Politicians — the last bastion against solving violent crime

Thursday, June 29, 2017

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If we were conspiracy theorists, we'd want to think that Jamaican politicians have no desire whatsoever to bring crime and the spiralling murder rate under control.

Not even their coming together to honour retiring former Prime Minister Portia Simpson Miller could last more than a few moments before they were at it again in the parliament demonstrating that the fight against crime is the last thing on their agenda.

The debate among members of the joint select committee of Parliament who reviewed the Law Reform (Zones of Special Operations) (Special Security and Community Development Measures) Act, on Tuesday, left us convinced that the solution to crime would not be found among the current crop of parliamentarians.

The game of blaming the other side is far more fun and way sexier than putting differences aside and working together to unite and mobilise the nation to support the police in bringing the fight to criminals, including those being sheltered under party affiliation.

How does one get presumably intelligent people like Messrs Peter Bunting, Mark Golding and Delroy Chuck, as well as Mrs Marissa Dalrymple-Philibert and Mrs Marlene Malahoo Forte to understand that it is not fancy arguments or proving who is right that is going to drastically reduce the murder rate which has the nation in trepidation?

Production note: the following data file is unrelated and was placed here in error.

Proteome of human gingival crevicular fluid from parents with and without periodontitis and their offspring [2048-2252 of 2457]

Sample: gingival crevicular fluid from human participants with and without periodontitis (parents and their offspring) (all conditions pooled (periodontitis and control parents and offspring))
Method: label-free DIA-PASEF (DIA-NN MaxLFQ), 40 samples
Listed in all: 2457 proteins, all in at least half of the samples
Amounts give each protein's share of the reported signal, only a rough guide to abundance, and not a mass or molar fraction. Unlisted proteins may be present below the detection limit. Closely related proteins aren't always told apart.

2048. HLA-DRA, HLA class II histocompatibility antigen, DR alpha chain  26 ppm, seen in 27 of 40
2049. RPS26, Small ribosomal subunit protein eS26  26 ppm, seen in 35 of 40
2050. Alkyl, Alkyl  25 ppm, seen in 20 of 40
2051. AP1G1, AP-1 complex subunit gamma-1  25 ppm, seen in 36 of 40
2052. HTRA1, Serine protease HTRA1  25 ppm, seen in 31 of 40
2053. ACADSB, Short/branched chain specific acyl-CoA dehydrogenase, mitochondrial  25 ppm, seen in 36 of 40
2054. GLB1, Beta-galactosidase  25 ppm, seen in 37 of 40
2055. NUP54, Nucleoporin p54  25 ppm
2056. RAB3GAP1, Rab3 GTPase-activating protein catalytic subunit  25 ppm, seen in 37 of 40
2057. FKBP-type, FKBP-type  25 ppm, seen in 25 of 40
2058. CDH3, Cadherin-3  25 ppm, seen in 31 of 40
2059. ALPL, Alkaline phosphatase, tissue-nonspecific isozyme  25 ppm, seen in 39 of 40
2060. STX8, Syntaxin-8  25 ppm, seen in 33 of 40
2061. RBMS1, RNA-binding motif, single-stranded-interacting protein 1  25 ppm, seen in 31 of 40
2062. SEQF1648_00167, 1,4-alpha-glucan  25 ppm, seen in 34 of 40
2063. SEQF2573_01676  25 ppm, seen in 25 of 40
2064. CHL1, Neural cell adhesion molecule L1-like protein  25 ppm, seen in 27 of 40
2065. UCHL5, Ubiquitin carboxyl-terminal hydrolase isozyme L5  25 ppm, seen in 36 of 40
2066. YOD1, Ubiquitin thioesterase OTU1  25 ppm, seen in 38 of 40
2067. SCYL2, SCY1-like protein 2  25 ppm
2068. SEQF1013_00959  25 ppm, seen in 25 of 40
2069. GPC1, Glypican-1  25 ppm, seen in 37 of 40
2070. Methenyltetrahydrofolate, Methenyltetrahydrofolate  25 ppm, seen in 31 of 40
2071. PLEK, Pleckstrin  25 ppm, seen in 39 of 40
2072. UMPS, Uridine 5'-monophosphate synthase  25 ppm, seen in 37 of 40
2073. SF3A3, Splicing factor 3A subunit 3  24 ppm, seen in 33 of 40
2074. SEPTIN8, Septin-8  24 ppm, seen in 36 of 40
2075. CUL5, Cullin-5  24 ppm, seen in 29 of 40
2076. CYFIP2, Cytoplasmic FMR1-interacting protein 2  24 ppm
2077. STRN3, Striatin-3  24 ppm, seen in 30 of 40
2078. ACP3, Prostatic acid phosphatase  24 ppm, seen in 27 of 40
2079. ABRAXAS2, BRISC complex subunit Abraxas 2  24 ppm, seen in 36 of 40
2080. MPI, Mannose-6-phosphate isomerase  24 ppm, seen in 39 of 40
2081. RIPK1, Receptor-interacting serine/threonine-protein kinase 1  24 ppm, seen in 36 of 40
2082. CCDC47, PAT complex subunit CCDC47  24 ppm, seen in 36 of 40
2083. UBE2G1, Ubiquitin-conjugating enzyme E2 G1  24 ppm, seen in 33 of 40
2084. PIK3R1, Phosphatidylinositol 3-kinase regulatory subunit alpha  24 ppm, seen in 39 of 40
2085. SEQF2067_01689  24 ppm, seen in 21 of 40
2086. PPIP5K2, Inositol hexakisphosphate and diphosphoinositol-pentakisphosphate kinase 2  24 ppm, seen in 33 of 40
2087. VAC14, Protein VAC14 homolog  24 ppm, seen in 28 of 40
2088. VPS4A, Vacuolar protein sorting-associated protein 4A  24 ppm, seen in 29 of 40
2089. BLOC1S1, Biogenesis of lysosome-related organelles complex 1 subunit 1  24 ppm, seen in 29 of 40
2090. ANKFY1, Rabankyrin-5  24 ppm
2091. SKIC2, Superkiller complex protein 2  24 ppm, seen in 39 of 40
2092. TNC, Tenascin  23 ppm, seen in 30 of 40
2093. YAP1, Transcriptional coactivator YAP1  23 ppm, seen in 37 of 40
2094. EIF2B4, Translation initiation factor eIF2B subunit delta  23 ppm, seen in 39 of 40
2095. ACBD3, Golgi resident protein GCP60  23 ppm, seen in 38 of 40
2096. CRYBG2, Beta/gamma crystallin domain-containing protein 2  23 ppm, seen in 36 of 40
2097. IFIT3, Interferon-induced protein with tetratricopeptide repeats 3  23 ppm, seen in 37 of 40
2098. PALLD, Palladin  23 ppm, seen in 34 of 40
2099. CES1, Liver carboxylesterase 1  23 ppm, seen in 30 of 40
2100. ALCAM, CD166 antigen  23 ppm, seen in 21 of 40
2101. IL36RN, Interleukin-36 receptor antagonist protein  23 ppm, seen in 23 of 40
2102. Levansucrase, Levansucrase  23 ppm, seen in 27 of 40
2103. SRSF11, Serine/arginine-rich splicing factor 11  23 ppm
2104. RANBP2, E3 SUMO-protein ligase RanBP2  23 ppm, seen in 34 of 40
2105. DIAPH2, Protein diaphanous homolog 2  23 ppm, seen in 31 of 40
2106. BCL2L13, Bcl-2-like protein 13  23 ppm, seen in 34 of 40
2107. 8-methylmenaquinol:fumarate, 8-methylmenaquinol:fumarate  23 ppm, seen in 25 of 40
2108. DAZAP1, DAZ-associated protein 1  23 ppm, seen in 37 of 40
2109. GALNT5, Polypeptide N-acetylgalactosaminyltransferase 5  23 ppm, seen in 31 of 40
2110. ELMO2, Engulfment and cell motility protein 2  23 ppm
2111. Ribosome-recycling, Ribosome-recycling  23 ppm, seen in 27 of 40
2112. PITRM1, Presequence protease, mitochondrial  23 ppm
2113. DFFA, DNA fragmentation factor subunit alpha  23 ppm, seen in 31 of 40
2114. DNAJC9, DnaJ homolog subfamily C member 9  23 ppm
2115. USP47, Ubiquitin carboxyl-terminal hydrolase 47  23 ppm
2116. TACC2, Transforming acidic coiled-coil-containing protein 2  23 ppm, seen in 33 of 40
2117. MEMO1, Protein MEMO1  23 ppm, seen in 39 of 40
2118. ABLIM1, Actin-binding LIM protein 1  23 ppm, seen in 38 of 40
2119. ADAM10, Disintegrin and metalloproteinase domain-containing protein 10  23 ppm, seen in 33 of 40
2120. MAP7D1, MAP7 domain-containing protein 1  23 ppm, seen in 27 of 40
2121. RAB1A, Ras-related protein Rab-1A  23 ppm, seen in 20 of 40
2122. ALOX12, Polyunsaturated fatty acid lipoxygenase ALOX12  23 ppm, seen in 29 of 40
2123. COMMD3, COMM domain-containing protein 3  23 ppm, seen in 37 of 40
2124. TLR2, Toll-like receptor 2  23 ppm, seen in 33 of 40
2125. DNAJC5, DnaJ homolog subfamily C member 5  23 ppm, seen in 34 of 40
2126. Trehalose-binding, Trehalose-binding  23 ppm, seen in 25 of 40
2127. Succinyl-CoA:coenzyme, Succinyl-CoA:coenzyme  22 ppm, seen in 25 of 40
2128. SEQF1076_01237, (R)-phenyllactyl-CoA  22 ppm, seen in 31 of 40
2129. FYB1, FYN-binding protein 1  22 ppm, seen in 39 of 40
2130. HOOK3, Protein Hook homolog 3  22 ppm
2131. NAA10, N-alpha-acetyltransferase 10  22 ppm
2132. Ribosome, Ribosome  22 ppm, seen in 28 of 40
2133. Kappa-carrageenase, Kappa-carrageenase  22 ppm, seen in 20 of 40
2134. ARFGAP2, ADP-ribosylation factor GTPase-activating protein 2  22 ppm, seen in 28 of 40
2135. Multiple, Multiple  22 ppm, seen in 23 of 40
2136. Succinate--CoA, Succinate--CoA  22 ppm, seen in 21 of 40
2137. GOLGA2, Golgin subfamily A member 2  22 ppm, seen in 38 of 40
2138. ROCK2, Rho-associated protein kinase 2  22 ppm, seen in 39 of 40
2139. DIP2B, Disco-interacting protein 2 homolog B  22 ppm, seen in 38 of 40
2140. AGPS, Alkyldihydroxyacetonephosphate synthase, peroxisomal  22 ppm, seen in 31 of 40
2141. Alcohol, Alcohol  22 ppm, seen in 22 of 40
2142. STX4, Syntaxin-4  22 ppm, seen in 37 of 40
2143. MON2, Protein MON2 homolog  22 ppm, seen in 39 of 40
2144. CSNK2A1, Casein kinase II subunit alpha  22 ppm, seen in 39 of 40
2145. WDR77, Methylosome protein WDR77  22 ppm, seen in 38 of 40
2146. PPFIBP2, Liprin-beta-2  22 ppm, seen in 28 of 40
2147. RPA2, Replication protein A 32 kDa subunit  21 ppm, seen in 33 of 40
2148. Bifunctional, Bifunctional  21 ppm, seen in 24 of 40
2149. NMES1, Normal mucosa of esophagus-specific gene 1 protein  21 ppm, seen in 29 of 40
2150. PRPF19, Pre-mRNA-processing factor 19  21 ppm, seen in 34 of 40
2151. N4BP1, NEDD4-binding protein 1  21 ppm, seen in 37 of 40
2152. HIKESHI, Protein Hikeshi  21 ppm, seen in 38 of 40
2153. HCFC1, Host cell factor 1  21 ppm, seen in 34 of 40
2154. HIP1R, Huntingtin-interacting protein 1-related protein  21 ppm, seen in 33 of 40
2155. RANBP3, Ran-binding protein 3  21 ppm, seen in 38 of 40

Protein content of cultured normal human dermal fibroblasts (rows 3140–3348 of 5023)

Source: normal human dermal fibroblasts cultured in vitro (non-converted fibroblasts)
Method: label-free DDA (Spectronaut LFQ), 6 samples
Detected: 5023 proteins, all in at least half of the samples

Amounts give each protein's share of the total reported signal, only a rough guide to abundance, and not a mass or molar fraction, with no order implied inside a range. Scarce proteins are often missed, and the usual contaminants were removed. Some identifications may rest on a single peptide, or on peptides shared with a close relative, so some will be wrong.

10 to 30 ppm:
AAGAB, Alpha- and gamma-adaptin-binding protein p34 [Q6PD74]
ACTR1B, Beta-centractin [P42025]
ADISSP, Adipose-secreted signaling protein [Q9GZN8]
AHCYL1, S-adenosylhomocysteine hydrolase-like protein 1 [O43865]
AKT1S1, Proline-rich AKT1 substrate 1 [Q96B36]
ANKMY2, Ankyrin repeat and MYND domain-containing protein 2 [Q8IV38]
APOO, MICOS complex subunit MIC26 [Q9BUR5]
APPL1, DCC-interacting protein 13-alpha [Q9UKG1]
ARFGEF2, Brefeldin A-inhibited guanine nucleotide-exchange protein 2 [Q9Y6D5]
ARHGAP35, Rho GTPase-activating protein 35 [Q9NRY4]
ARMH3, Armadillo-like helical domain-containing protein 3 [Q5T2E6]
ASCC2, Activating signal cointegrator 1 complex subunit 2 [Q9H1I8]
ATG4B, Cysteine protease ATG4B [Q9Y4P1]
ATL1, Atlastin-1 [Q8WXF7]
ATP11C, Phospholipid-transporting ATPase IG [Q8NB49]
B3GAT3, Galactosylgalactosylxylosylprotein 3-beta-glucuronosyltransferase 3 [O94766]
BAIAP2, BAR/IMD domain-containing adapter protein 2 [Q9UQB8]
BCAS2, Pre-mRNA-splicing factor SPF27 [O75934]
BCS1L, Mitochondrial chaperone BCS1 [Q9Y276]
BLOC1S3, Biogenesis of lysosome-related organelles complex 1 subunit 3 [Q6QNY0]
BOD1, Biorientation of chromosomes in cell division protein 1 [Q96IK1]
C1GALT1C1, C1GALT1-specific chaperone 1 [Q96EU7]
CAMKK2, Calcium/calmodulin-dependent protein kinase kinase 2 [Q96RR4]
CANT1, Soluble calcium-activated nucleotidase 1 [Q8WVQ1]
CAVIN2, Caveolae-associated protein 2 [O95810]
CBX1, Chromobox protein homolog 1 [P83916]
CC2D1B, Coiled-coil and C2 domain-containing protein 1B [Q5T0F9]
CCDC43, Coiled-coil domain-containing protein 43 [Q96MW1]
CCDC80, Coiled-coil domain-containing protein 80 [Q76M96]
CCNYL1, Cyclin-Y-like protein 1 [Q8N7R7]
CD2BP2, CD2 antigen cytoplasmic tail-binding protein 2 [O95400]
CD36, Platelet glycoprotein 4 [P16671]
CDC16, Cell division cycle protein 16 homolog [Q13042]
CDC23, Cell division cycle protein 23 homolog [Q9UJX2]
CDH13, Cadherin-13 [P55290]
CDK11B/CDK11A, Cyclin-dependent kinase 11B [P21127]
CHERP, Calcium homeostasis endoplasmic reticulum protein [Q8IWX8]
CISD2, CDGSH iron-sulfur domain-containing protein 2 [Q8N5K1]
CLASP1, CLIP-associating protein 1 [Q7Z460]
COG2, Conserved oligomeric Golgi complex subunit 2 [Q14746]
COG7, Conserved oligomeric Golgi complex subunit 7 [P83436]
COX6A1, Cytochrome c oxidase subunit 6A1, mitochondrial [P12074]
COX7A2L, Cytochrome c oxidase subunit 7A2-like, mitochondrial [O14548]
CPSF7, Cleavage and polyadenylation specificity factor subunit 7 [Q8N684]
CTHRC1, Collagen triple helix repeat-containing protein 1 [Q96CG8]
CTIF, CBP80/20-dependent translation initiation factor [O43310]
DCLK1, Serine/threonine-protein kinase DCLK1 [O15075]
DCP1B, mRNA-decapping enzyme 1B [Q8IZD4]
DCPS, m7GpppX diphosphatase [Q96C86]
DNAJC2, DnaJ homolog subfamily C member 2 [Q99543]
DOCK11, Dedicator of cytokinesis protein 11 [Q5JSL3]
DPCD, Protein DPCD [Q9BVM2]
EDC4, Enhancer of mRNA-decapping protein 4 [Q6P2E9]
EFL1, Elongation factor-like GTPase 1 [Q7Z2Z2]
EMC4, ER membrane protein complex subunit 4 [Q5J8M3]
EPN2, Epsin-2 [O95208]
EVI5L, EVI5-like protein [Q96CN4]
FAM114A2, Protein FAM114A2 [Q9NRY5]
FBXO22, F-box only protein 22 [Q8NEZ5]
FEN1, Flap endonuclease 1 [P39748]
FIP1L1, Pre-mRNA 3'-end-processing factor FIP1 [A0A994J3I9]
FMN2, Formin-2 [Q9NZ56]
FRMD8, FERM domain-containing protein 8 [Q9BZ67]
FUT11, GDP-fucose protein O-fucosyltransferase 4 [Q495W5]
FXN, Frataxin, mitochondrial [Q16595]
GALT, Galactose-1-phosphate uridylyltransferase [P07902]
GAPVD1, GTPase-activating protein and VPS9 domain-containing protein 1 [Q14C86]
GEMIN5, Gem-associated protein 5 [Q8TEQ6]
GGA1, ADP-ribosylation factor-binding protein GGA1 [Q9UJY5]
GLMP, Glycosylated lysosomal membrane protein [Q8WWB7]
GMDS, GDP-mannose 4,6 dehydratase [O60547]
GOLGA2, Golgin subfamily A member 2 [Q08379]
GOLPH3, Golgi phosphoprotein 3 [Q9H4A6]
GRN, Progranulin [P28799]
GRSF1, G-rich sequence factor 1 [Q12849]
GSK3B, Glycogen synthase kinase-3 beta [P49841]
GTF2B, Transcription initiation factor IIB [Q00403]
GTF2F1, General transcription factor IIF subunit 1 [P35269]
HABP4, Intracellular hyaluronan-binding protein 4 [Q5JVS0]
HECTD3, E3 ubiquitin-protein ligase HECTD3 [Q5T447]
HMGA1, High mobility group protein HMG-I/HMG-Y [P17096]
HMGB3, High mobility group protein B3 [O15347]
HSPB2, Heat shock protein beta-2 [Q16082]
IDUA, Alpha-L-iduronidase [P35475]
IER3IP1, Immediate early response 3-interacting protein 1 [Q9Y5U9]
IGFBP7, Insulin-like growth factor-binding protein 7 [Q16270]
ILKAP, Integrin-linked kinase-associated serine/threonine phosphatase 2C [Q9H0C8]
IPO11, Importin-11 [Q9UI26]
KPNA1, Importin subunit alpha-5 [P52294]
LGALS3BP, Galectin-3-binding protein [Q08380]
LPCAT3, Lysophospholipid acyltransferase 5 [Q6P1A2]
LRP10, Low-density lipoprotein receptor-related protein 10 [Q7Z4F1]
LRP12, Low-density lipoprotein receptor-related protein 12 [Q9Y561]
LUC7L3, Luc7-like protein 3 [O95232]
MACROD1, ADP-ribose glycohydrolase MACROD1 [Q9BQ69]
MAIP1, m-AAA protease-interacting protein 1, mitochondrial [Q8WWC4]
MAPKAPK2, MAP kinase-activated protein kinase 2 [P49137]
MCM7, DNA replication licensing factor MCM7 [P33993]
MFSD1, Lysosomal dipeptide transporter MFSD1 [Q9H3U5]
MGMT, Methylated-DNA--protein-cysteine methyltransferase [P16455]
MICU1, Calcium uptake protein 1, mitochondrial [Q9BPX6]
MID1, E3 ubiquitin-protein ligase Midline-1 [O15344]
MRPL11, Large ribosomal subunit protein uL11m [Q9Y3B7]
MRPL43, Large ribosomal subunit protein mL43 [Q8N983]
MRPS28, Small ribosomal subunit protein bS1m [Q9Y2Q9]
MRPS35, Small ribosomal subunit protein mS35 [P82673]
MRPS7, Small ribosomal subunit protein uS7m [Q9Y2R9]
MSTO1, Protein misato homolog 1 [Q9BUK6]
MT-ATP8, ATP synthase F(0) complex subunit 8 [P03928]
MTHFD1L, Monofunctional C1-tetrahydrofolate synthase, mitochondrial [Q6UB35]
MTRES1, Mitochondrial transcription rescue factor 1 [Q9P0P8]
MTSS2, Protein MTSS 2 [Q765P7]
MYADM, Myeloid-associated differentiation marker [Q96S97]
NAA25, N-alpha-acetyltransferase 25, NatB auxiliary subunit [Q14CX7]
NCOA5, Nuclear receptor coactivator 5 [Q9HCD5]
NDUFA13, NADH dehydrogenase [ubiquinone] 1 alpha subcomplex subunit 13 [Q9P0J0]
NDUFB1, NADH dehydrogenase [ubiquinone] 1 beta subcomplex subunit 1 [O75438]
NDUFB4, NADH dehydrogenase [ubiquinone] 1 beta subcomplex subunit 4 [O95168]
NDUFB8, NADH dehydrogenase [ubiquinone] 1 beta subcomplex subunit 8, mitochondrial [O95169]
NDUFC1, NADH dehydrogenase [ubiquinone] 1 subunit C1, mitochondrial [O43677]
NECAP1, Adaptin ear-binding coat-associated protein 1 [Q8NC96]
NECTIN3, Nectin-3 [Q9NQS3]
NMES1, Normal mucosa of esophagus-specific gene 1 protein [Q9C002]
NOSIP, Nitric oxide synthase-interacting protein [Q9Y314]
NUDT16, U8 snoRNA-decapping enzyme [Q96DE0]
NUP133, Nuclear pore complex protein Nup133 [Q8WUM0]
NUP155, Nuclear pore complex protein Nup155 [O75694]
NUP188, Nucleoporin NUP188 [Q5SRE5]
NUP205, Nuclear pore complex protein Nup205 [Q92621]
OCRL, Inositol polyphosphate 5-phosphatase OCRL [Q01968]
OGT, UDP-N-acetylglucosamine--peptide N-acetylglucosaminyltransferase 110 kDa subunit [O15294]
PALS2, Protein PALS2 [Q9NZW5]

In fact, all of them were right in their positions. Messrs Bunting and Golding are right that the Bill was being rushed and could lose the input of those who had made submissions. Mr Chuck, Mrs Dalrymple-Philibert and Mrs Malahoo Forte are right that the utmost speed is necessary given the state of crime.

Yet, with everyone being so right, we are nowhere near to the solution needed to end the wanton killing of women and children, senior citizens, and the innocent people caught up in gang warfare.

We are aware that the current approach, in which political point-scoring is more important than crime solving, is not going to change as long as our politicians do not believe that crime should be taken out of the partisan political arena and should no longer be treated as a political football.

That said, we have to embrace politicians like Mr Paul Burke who seem to be in a minority. Appearing before the joint select committee, Mr Burke, the former general secretary of the People's National Party (PNP), behaved as the adult in the room.

He wanted to see the Bill become law and implemented with the greatest urgency because of the terrible toll crime is taking on various communities, particularly the inner-city enclaves controlled by heartless criminals.

If there is any Bill that needs bipartisan support, it this Law Reform (Zones of Special Operations) (Special Security and Community Development Measures) Act. Because it gives the prime minister the power to declare a community a special zone, it is necessary that the party which controls that area being declared gives its support for it to be effective. We have enough examples to prove that.

This need applies equally to a PNP prime minister as to a Jamaica Labour Party prime minister. Politicians were once our liberators. Now they have become the obstacle in our way.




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